Archive for the ‘Nathan Deal’ Category

Your daily jolt: Paul Broun’s wife declares he’s running for U.S. Senate

Ready or not, here comes Paul Broun.

Karen Handel, the former Republican candidate for governor, was supposed to the featured attraction at a Tuesday night meeting of Georgia C.H.A.R.G.E (Citizens Helping America Restore Government Ethics).

Then an unscheduled Republican congressman from Athens arrived with his wife and a staffer in tow. Broun spoke, but stopped short of announcing a 2014 run for the U.S. Senate. We’ll let Andrew O’Shea of Viral Read take you the rest of the way:

As Congressman Broun sat down to a room full of applause followed by a short silence, Dr. Broun’s wife, Niki, stood up in front of the crowd and courageously declared that not only did her husband have her permission and support to run to be Georgia’s next junior U.S. Senator, but that he was openly announcing his candidacy, the first to formally do so in the wake of Senator Chambliss’ declaration to resign following the remainder of his current term.

This morning, we called O’Shea, a …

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Sonny Perdue takes himself out of 2014 race for Senate

Former Gov. Sonny Perdue has declared himself out of a 2014 contest to replace U.S. Sen. Saxby Chambliss, but placed himself on the side of Republicans who believe the party has become too rigid in its approach.

In a statement e-mailed this morning, the governor declared himself “flattered” by the support that has been offered, but cited his reasons for avoiding the contest: A dozen grandchildren, business obligations and “a loving and devoted wife who has absolutely no interest in living in Washington.” From his statement:

Gov. Sonny Perdue has removed himself from the long list of Republicans considering a 2014 run for the U.S. Senate. Curtis Compton/ccompton@ajc.com

Gov. Sonny Perdue has removed himself from the long list of Republicans considering a 2014 run for the U.S. Senate. Curtis Compton/ccompton@ajc.com

“Our country deserves more than the current dysfunction in Washington D.C. and our party needs to return to problem-solving conservatism. We have an opportunity, led by the examples of Republican Governors across the nation, to prove to the country that we are the party that can rise above the dogma and …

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A woodshed season for John Barge

State Superintendent John Barge consults with a staffer following a hearing before a joint meeting of the House and Senate budget committees. Jason Getz/jgetz@ajc.com

State Superintendent John Barge consults with a staffer following a hearing before a joint meeting of the House and Senate budget committees. Jason Getz/jgetz@ajc.com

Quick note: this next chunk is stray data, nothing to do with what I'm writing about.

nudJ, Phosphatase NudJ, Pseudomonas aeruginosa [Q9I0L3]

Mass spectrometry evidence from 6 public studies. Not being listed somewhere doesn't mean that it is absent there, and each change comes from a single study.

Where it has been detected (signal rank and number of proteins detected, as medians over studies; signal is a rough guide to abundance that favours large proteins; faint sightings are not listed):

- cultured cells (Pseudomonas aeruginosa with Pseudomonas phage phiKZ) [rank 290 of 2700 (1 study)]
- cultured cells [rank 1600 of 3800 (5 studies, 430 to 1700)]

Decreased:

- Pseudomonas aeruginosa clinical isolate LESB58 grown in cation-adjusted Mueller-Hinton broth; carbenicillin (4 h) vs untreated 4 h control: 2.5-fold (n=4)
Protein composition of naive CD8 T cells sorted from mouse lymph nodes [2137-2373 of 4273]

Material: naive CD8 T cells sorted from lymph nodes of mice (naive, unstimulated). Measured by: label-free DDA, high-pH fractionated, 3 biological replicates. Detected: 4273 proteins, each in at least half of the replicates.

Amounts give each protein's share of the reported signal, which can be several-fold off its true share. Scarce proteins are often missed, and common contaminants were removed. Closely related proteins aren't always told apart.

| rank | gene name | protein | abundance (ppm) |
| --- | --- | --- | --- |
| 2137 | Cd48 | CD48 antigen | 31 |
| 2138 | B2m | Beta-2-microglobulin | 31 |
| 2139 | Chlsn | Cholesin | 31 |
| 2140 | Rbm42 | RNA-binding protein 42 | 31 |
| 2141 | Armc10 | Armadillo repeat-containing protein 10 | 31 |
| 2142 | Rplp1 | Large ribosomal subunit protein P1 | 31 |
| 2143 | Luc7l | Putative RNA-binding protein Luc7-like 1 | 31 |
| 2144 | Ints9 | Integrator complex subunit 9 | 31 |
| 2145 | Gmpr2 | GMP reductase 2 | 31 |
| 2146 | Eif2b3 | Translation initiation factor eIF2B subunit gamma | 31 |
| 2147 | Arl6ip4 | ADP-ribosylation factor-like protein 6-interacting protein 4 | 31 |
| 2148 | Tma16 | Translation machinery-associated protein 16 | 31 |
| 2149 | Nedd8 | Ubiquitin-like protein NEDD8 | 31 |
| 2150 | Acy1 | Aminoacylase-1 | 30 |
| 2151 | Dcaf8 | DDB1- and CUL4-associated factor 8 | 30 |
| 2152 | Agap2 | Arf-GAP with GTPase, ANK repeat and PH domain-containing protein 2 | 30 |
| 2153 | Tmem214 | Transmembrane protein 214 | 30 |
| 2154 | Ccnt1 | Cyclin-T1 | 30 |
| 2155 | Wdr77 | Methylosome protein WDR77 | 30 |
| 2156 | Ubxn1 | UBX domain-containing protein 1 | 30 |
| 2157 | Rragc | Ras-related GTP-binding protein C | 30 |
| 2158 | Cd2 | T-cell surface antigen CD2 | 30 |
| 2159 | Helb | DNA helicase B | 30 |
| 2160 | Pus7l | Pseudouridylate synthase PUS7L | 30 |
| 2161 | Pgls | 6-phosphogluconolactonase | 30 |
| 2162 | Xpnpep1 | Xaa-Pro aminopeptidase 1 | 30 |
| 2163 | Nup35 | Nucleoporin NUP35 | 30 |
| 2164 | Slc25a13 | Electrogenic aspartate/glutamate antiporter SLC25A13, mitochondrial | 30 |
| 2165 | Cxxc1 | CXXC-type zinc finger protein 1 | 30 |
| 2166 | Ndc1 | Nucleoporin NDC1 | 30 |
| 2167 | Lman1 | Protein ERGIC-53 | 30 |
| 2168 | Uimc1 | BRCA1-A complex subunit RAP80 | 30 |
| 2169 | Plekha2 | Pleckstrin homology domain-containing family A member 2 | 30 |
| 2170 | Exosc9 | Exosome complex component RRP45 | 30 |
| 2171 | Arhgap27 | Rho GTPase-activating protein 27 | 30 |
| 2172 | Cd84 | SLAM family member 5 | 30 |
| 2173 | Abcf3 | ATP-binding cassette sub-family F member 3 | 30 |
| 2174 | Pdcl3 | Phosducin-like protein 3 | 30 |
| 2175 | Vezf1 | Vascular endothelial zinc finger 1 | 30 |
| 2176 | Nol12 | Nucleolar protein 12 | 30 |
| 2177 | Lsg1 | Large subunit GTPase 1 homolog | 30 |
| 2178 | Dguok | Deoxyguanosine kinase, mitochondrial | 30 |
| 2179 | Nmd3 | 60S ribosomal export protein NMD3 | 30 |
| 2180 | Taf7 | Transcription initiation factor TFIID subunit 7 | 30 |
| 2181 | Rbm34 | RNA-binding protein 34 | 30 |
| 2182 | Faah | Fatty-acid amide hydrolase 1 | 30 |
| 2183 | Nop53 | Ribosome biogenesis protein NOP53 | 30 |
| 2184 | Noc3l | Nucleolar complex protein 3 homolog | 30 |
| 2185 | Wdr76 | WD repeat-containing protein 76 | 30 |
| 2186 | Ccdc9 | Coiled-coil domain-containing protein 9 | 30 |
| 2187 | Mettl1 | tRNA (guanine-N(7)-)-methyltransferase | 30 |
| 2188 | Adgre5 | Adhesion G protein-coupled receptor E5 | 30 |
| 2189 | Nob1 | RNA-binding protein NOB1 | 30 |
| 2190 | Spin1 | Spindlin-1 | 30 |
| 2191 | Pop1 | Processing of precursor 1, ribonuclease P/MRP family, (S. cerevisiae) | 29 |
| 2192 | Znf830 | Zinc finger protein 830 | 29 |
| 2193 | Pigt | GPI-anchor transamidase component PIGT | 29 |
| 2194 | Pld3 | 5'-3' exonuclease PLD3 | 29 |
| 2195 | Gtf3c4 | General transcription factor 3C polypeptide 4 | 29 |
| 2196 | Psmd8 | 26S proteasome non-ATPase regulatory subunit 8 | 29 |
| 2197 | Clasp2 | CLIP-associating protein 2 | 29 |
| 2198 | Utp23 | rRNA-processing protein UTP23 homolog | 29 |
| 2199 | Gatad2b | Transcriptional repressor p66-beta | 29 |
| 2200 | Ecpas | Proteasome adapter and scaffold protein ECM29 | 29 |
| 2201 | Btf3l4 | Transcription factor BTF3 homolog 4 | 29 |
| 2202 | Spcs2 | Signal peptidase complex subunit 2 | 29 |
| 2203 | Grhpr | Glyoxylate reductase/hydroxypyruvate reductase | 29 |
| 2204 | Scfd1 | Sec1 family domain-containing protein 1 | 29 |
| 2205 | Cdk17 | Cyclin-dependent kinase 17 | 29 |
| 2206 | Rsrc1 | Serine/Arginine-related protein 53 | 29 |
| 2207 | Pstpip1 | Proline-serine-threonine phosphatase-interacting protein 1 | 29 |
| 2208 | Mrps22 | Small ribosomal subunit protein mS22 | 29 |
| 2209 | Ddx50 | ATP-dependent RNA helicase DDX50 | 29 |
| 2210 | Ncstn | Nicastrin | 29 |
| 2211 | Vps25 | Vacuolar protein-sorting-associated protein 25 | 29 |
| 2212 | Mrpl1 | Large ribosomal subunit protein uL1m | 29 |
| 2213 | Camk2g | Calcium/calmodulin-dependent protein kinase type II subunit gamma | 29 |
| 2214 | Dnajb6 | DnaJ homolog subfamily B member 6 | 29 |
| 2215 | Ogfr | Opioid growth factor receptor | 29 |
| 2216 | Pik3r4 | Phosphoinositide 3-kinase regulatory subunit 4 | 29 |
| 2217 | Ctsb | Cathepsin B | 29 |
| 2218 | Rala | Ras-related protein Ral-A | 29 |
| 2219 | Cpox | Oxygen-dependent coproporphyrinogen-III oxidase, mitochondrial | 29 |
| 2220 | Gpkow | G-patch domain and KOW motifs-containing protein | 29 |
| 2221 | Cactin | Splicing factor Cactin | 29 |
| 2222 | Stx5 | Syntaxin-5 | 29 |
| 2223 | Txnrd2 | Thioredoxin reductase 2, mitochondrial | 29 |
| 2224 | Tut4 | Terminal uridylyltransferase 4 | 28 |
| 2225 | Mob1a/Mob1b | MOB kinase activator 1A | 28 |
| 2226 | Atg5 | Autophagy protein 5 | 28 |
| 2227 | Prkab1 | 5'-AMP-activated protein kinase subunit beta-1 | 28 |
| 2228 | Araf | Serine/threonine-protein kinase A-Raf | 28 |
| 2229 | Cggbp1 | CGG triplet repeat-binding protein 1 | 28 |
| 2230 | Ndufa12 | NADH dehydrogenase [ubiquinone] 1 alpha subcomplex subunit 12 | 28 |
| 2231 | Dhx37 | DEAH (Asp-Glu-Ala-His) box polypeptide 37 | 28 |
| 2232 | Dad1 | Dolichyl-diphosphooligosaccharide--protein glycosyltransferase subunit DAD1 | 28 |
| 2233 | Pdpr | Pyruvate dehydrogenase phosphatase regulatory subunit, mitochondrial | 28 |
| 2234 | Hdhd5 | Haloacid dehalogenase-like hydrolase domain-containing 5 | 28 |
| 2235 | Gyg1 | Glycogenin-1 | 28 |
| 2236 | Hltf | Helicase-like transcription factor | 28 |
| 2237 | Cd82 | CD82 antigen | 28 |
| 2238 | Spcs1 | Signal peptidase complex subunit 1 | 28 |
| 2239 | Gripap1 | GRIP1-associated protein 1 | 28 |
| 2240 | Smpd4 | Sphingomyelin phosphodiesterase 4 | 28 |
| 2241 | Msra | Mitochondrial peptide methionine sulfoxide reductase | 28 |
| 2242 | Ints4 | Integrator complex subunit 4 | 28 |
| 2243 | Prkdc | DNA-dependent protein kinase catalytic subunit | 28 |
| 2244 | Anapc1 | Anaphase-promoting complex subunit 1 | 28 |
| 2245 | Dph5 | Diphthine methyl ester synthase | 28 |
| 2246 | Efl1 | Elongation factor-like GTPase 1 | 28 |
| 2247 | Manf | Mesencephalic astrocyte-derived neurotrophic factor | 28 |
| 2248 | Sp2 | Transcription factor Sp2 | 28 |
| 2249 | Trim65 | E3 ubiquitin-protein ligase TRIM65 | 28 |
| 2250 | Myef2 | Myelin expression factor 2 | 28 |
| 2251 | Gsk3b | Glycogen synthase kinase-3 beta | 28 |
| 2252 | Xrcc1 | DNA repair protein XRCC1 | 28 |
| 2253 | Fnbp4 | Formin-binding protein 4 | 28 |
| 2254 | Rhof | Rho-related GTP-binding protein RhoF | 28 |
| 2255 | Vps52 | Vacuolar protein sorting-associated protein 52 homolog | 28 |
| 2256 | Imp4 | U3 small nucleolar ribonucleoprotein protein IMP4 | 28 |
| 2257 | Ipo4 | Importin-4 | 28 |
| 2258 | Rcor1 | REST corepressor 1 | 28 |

A season of punishment has begun for state School Superintendent John Barge – payback for his opposition to last year’s ballot measure restoring the state’s power to create charter schools throughout Georgia.

But at the state Capitol, the first rule of fight club is that you don’t talk about fight club. Those throwing the punches don’t want to appear vindictive. Those on the receiving end know that things could get ever so much worse.

This week, it was Barge’s duty to go before state lawmakers to explain educational spending in Gov. Nathan Deal’s $19.8 billion proposed budget for next year. Unless you had the document in front of you, you would never have known that Deal had shrunk Barge’s central office budget from $87 million to $27 million.

The governor had really, really liked that charter …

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Your daily jolt: A state Senate under new management

In the minutes surrounding the passage of Senate Bill 24, Gov. Nathan Deal’s solution to the “bed tax” dilemma, the sharp-eyed could – through the door leading to President pro tem David Shafer’s office – spot a giddy state Sen. Jeff Mullis dancing through the anteroom, arms in the air.

That’s how happy the new leaders of the state Senate were on Thursday, following passage of the Hospital Medicaid Financing Program Act. The bill, which now will receive the same railed treatment in the House, solves the sticky problem of legislative approval for a continued levy on hospitals by shoving the issue behind the executive curtain of the state Department of Community Health.

In fact, the contrast with Senate passage of the original “bed tax” in 2010 couldn’t be starker. Three years ago, GOP senators tortured themselves over the issue for three months. The caucus split, and two Republicans lost chairmanships when they refused to go along – despite furious …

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Nathan Deal to beef up mental health reviews, gives green light to guns for school administrators

Gov. Nathan Deal said Wednesday he will initiate a stricter review of Georgia’s mental health records for gun permit applicants, and gave a green light to legislation that would allow school administrators to carry concealed weapons.

The governor made his remarks during a reporters scrum that included my AJC colleague Greg Bluestein, who filed this:

Deal said he’d support procedural changes to ensure state agencies are checking mental-health records of people seeking guns. “We think that is one area where we need to be more vigilant,” he said.

Deal spokesman Brian Robinson said there’s no legislation tied to the effort, but that the state will beef up its review process to make sure the state is “doing everything it can to protect Georgians’ safety.”